I expect and try to teach my sons to care about others, to show them respect, and not say bad things about them. To that end, I try not to speak badly of people in front of my kids. If I found out either of them created a Facebook page (or whatever the cool means of communication is when their teenagers) that said ugly things about a teacher, a fellow student, or their archnemesis, I would put a stop to it immediately and they would have to go apologize in person to the person they hurt. Then, they would have their Facebook privileges taken away. Children, as I learn more and more every day, need structure and parental guidance – not parents who always tell them they're right even at the cost of someone else's dignity.

What say you?


Do kids (or adults) have a right to trash anyone they want to in a public medium with no consequences for their actions?


If your kid did something like this and got suspended would you sue or would you punish your child?

9 comments:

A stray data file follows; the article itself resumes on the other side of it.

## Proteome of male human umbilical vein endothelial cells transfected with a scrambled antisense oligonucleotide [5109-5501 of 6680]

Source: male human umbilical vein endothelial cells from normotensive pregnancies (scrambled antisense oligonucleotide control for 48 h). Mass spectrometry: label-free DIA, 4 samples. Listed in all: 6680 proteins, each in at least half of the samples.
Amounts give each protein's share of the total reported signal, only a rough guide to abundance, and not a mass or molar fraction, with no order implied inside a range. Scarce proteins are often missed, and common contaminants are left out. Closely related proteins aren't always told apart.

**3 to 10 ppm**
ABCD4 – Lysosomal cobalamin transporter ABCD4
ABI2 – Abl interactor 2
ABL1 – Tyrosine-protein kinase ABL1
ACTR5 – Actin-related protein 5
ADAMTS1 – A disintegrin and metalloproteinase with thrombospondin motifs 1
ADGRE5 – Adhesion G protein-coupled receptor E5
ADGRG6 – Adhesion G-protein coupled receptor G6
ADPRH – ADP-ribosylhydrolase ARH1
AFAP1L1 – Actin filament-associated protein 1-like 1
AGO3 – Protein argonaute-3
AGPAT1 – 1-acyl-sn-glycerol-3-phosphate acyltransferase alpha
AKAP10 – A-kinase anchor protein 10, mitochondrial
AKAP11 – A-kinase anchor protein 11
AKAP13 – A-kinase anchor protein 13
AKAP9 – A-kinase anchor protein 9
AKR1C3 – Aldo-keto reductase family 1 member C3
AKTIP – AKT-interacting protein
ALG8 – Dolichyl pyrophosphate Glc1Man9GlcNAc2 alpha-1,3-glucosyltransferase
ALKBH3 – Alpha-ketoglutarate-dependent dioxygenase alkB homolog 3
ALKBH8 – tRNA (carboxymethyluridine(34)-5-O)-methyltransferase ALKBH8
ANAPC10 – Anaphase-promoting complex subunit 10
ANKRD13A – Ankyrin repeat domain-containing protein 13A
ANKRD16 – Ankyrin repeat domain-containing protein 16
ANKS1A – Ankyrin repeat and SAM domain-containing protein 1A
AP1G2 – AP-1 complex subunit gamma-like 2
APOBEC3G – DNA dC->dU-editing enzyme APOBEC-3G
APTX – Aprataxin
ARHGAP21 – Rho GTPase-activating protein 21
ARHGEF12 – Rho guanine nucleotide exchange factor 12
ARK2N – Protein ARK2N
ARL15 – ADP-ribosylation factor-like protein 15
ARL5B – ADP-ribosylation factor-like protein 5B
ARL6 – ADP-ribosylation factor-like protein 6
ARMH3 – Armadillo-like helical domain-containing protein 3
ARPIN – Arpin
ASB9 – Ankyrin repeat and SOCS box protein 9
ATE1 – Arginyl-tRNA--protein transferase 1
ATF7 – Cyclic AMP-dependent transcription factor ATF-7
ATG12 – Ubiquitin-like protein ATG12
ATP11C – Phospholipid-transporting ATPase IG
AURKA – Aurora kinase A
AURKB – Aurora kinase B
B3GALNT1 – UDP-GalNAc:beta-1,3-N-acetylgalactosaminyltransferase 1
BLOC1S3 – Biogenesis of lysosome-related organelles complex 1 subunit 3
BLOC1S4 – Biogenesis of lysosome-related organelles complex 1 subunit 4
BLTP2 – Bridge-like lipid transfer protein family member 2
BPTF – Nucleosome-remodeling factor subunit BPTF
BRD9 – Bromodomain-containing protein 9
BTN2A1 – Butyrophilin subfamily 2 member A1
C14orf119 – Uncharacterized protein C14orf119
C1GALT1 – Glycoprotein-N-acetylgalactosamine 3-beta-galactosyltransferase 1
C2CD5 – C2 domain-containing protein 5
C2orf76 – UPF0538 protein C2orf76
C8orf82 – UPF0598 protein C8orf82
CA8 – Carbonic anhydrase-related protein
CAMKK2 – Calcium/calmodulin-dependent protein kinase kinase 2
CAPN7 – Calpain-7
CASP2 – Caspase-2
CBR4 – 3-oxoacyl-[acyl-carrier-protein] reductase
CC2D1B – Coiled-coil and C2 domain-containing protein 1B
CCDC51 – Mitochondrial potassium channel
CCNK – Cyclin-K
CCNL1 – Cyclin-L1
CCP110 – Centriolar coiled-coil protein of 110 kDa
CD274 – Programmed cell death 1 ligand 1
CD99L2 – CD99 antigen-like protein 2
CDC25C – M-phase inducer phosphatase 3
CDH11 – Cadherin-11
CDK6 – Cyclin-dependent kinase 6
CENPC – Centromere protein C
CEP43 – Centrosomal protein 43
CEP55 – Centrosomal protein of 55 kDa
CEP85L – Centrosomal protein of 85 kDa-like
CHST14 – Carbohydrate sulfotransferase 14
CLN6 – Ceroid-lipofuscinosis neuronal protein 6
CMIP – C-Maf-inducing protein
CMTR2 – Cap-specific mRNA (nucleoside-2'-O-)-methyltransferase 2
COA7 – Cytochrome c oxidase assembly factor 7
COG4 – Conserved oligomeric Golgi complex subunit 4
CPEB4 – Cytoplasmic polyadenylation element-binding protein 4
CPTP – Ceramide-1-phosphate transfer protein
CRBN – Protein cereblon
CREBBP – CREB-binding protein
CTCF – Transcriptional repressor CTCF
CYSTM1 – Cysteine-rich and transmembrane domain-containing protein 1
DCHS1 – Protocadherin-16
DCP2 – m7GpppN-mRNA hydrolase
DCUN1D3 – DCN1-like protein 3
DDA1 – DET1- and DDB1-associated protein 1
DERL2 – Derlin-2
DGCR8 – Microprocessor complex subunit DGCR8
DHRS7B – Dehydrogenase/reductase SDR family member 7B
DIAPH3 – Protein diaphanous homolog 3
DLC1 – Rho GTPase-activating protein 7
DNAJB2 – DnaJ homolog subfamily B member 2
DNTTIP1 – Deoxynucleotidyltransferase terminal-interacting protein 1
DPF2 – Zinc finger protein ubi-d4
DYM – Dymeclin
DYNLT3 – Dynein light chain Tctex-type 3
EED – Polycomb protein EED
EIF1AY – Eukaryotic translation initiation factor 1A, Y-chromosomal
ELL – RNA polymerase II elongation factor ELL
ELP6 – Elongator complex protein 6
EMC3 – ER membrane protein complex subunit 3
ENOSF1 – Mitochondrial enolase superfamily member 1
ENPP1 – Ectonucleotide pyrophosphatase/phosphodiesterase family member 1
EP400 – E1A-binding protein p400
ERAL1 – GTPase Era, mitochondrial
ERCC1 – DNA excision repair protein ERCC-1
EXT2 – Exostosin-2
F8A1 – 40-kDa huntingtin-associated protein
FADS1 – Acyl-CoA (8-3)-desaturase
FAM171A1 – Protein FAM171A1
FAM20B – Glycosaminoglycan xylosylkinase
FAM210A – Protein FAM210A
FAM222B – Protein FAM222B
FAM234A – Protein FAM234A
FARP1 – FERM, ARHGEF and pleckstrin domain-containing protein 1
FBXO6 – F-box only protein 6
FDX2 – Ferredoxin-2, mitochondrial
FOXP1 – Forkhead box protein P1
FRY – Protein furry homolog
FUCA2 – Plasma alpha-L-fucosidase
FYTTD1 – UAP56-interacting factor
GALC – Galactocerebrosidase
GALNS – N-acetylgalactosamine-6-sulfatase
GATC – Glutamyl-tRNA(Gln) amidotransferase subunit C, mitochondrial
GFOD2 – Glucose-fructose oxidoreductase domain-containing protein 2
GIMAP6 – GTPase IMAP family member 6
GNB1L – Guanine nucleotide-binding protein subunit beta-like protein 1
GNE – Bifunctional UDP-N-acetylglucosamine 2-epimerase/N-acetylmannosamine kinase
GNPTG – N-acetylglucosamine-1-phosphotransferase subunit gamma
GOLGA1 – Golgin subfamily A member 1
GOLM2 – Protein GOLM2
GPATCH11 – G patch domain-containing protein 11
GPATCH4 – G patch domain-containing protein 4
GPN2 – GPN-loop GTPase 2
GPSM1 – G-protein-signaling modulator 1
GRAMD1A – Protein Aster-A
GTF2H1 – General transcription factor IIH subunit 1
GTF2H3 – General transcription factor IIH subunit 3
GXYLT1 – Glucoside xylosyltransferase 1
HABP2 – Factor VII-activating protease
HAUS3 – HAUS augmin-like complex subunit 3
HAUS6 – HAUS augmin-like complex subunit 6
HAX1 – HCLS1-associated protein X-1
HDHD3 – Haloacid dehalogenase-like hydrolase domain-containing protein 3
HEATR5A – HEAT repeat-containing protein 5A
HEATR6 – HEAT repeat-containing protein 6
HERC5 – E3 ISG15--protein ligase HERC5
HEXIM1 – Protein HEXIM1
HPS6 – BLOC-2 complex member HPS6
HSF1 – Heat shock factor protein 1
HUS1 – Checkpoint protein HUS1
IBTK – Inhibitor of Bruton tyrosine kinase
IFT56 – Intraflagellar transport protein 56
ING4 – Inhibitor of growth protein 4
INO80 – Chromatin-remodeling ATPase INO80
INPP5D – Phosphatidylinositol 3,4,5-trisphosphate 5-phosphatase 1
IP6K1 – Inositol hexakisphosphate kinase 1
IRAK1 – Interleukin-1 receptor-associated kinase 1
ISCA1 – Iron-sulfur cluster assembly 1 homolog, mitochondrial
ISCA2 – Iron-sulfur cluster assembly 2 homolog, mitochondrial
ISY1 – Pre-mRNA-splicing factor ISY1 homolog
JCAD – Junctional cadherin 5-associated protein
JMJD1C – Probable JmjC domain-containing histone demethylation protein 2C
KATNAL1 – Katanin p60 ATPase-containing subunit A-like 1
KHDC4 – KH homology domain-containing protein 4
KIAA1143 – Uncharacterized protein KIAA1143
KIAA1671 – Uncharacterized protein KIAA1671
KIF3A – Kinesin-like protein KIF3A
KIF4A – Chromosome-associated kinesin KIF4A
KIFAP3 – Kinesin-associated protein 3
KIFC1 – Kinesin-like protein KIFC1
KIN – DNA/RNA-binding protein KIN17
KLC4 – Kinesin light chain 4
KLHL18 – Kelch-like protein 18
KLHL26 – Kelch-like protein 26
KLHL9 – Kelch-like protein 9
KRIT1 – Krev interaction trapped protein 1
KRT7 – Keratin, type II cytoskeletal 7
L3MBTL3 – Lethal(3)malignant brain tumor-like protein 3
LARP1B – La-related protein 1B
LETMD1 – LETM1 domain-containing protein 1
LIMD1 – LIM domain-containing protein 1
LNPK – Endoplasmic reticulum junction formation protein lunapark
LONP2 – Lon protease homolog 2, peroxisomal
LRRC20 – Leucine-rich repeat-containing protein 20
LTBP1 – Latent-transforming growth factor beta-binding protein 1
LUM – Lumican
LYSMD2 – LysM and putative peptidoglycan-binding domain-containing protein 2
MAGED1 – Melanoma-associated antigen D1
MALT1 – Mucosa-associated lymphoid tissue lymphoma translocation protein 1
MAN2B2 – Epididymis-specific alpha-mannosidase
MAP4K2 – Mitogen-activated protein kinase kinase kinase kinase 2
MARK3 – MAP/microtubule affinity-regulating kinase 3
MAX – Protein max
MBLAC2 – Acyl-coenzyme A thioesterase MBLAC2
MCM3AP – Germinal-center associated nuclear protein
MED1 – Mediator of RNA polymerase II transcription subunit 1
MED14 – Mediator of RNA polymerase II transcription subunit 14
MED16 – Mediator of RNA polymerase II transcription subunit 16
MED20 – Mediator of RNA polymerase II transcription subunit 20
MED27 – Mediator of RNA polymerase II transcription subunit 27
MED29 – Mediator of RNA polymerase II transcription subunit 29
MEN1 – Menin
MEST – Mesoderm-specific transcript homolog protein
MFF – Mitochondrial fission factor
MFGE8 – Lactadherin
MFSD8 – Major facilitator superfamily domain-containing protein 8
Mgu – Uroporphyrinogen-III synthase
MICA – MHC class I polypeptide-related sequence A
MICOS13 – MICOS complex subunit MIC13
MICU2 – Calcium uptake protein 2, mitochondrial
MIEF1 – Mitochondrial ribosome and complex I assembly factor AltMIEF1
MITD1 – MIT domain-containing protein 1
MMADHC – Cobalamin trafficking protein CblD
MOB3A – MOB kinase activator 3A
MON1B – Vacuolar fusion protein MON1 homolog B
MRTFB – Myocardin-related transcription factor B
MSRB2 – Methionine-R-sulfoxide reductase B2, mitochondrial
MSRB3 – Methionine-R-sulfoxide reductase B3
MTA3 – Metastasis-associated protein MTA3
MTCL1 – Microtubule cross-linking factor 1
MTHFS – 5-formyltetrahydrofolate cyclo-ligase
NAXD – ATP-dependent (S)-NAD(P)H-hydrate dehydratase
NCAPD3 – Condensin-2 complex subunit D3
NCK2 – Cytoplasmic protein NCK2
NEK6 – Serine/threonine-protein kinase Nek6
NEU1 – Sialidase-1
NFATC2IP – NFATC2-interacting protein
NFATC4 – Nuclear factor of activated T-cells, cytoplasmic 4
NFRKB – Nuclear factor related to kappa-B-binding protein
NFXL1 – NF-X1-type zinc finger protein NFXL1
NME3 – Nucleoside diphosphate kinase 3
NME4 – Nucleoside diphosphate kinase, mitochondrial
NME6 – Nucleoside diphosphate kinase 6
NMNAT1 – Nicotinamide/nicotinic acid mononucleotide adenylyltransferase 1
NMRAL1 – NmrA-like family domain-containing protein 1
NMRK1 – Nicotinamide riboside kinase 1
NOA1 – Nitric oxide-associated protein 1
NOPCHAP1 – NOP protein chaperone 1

shelley said...

wellll i have a whole lot to say about this... as my oldest was cyber bullied and bashed on facebook with the *help of a parent.. i will be writing more about this.. kids today are out of control and some of their parents are unfortunelty not any better!
*waving,
shelley :)

Laura said...

Interesting story, this is actually the first I've heard of it. I think that parents need to be very clear in teaching their children that once something is posted online it's public and they can and should be held accountable.

Lisa said...

As the wife of a teacher, I'm sure I'm biased. If my kids did anything like this to anyone, that would put an end to their use of Facebook for a very long time. To answer your question - kids must be taught that you cannot trash people publicly just because you don't like them.

Dawn said...